At an early age, Timothy learned that his imagination, initiative, and perseverance would take him far. He had many personal goals and set out to achieve them. And all these years later, he has had the opportunity to live by the philosophy that has always guided him, which is to live in a nicer world with nicer people. And Tim has done exactly that, making the world better for himself and others.
Final Embrace owner Timothy Totten became an industry veteran by accident. At 22, Totten was working at a theme park when an opportunity to answer phones at a corporately-owned funeral home became available. Lured by the promise of higher wages, Tim also found the prospect of working in an industry that focused on hospitality and helping others inviting.
This first job led him eventually to a smaller family owned home where he was given greater amounts of responsibility and the chance to accompany his boss on removals. Seeing the boring fake fur polyester cot cover the firm was using, Tim asked if there was anything that might be nicer to use. Learning the blue fur coverlet with the funeral home name embroidered in an antique font was pretty much standard, he quickly decided to make something himself by cutting up and fitting a new quilt. Tim says that the family were over the moon about how nice the cover was and were particularly vocal about how much nicer it was than what had been used for a previous loved one. Like dramatic irony in a Shakespearean play, we can nearly feel the idea strike in Tim’s mind. What if others needed this same type of beautiful cover?
At first, Tim wasn’t sure how far this idea would go or how many people would be interested in purchasing his cot covers, so he pursued the opportunity merely as a side job to supplement his regular income. And though he brought on a part time employee along the way, Tim didn’t officially hire himself for ten full years! Clearly he was not afraid to chase his business or put in the hours necessary to make it a reality, sometimes working hundred hour weeks building his company stitch by stitch while also working in his full time positions at the funeral home, followed by a hospice and a fire department.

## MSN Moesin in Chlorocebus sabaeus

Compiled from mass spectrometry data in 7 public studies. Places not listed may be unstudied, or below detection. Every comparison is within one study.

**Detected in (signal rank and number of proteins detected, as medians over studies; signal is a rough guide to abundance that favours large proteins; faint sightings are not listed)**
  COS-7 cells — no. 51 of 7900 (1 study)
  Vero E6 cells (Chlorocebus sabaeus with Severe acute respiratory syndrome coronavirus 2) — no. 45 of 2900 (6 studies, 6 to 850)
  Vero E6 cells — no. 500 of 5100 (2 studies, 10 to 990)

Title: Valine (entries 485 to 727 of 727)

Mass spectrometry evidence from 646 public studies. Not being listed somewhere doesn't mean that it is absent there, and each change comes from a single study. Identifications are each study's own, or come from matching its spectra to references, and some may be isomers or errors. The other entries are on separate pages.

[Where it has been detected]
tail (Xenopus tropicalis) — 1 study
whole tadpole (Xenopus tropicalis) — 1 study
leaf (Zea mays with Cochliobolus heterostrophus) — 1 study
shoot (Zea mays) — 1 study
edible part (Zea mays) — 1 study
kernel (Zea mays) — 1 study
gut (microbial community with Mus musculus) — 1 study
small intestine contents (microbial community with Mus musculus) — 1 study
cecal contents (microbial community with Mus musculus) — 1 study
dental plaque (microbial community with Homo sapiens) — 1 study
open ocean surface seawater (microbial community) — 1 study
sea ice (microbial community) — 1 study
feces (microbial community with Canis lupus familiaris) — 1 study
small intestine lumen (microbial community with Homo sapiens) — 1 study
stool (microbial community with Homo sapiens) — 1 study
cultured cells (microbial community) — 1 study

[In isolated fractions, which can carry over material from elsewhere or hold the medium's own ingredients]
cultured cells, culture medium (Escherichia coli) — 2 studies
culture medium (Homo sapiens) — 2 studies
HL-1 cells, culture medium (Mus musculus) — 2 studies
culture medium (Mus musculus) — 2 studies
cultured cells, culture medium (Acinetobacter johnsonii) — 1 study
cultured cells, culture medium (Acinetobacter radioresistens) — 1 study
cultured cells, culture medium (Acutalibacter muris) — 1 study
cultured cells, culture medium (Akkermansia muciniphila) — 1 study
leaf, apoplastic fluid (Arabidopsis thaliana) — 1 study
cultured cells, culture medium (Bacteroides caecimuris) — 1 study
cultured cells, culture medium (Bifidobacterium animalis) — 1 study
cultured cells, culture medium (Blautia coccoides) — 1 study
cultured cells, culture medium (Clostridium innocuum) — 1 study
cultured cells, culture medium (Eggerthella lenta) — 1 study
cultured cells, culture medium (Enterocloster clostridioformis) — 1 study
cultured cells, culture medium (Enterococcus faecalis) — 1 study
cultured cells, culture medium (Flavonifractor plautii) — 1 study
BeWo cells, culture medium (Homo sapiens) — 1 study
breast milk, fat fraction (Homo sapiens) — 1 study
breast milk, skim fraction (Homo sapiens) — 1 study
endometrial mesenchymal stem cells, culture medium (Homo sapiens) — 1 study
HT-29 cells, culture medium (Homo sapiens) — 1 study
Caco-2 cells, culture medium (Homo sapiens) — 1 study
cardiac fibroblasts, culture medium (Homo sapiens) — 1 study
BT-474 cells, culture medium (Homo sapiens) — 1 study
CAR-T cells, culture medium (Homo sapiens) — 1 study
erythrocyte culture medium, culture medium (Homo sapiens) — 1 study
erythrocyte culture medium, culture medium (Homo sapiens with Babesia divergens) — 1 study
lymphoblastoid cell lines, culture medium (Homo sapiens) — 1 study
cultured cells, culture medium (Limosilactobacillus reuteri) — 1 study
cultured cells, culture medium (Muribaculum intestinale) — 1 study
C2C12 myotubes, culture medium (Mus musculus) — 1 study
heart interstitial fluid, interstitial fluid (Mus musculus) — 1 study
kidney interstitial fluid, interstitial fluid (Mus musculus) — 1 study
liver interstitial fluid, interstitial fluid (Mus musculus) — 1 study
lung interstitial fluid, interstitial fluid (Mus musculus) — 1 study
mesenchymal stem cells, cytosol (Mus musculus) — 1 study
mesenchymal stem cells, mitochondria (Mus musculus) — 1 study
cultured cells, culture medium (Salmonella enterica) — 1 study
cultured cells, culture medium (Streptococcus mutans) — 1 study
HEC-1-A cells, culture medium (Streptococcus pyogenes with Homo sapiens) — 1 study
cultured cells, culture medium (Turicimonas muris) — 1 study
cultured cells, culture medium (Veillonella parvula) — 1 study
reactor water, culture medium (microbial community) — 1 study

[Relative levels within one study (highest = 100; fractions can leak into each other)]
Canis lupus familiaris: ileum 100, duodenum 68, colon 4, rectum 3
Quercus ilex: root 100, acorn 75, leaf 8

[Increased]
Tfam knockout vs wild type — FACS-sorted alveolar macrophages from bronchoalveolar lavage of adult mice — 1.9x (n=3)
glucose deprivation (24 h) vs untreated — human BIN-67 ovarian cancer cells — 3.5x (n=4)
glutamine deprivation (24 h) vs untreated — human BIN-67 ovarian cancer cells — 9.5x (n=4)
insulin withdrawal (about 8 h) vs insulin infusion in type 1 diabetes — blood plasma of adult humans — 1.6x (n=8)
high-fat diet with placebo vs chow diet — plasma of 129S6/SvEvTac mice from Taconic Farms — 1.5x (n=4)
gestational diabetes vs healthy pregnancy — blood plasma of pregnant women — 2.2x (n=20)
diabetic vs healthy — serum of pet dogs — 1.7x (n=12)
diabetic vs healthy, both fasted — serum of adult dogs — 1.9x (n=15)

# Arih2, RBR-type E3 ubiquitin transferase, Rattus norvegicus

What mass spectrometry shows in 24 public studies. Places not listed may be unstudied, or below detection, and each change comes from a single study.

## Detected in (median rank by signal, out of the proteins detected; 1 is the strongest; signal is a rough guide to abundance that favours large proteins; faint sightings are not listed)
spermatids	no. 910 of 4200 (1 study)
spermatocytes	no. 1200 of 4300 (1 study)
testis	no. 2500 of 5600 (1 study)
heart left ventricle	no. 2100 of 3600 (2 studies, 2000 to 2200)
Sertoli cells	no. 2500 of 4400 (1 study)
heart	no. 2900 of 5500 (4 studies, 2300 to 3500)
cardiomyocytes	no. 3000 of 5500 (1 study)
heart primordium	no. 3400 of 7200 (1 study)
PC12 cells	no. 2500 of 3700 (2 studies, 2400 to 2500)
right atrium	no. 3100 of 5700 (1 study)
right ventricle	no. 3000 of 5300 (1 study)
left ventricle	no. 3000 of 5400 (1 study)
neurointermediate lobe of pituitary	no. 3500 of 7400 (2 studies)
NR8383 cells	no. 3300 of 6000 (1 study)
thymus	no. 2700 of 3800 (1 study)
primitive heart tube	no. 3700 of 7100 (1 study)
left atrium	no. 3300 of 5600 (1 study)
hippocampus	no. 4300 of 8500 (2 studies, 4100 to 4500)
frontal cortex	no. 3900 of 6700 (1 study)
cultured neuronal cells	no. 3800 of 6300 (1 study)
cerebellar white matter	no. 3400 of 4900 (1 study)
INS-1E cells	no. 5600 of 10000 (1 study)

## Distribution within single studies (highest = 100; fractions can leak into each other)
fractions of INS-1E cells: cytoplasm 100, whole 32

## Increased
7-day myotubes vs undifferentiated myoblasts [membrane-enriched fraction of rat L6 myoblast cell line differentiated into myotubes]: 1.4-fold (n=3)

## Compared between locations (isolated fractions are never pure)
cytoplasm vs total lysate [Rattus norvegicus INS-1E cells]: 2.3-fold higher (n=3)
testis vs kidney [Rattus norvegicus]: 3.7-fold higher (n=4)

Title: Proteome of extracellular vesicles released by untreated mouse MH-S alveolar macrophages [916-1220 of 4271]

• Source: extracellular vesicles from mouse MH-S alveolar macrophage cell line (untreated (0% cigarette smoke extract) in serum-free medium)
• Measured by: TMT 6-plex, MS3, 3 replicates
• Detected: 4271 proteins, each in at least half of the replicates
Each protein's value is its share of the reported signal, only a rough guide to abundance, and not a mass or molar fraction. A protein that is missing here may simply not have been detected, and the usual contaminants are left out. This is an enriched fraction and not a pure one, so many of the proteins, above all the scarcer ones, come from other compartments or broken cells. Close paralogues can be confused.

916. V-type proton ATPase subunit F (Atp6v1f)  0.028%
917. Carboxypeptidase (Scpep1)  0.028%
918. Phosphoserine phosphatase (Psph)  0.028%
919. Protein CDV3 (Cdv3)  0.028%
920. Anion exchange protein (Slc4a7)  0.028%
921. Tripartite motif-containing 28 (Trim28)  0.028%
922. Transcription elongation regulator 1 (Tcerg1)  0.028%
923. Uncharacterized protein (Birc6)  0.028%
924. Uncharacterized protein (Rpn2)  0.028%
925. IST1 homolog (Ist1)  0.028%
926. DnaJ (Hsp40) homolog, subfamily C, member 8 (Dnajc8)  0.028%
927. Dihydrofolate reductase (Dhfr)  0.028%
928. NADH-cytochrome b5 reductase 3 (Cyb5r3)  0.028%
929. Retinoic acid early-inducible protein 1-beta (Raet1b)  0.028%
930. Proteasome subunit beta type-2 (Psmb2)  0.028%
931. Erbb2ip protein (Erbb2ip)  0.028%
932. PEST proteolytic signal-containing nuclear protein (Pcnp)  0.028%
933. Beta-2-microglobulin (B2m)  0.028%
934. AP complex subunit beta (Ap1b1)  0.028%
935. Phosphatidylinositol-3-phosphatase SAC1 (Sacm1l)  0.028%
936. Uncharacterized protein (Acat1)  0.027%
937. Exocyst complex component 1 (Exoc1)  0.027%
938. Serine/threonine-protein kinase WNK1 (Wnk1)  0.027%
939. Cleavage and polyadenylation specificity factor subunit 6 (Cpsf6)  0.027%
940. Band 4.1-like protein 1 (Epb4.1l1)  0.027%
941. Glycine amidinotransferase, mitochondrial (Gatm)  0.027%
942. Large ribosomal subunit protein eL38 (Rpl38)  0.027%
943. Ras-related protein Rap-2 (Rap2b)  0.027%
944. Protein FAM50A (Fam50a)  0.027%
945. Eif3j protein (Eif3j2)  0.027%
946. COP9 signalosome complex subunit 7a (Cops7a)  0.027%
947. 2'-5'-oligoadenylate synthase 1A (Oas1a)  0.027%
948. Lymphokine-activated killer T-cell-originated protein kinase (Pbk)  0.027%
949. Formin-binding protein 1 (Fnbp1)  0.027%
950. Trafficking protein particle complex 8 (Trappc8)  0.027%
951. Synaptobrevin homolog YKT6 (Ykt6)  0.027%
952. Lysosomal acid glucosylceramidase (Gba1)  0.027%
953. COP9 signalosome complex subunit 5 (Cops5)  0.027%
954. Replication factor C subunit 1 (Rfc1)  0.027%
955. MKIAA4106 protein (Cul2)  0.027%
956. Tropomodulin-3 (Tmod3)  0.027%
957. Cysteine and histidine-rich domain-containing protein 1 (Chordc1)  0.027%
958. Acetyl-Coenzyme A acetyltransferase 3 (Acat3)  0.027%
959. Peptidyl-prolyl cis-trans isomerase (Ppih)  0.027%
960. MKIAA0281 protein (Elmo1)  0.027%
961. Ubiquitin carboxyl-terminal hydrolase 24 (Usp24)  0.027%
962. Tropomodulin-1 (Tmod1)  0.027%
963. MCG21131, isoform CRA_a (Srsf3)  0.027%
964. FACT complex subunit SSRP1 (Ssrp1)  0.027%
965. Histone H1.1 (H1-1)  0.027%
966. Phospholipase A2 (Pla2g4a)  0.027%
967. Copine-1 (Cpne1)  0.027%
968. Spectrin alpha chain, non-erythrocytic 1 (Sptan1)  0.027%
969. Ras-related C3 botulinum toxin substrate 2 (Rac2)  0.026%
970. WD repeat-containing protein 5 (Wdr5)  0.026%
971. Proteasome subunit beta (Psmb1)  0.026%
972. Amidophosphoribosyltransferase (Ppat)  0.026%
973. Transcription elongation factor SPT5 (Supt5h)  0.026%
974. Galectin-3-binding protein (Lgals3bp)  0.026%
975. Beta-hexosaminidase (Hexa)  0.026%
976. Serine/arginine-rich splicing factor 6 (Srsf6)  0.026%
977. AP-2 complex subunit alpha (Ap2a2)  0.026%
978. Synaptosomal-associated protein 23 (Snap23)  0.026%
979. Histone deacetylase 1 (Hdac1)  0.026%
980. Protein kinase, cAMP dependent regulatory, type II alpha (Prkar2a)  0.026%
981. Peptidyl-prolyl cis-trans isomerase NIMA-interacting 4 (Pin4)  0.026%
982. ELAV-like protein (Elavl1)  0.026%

A Maker at Heart and a Maker with Heart
Being a maker at heart, Tim likes to make things and it was certainly this joy of making, especially those kinds of things that are new and innovative, that acted as fertile soil for his business. However, it was his innate drive to escape the mediocre and mundane as well as his committed desire to help others be happier that were the true seeds of his company. Getting to blend making with helping is his greatest source of Joy and to this end, Final Embrace has been built from its roots. Tim says that his goal is to, in some special way, take away some of the cold and clinical feel from removals and to do whatever he can to make that time more comforting for the family. If he can simply help create an atmosphere of intention and care by providing the best and most beautiful cot covers, then he knows he’s been able to mitigate at least some of that sadness and bring the family more peace in a tough time. It’s precisely this that brings him purpose and gladness.
Despite his many strengths, Tim knows that he can’t do it all and says that if he could give any wisdom to his younger self, it would be just that: “I can’t do everything.” He wishes that he would have gotten a banker, a lawyer, and an accountant early on and not tried, as he did, to do those things himself. It ended up costing more time and energy to do himself what he could have gotten professional help for. There are accountants for a reason, Tim says, and no one gets into a non-accounting business so that they can do accounting. Had he known this earlier, he would have been able to focus more directly on his passions and waste less energy on back-end business things. It would have saved him a lot of stress. Tim lays out this concept succinctly: focus on the things you love, get help for the things you don’t and lean on the expertise of others even if that costs you a little more up front.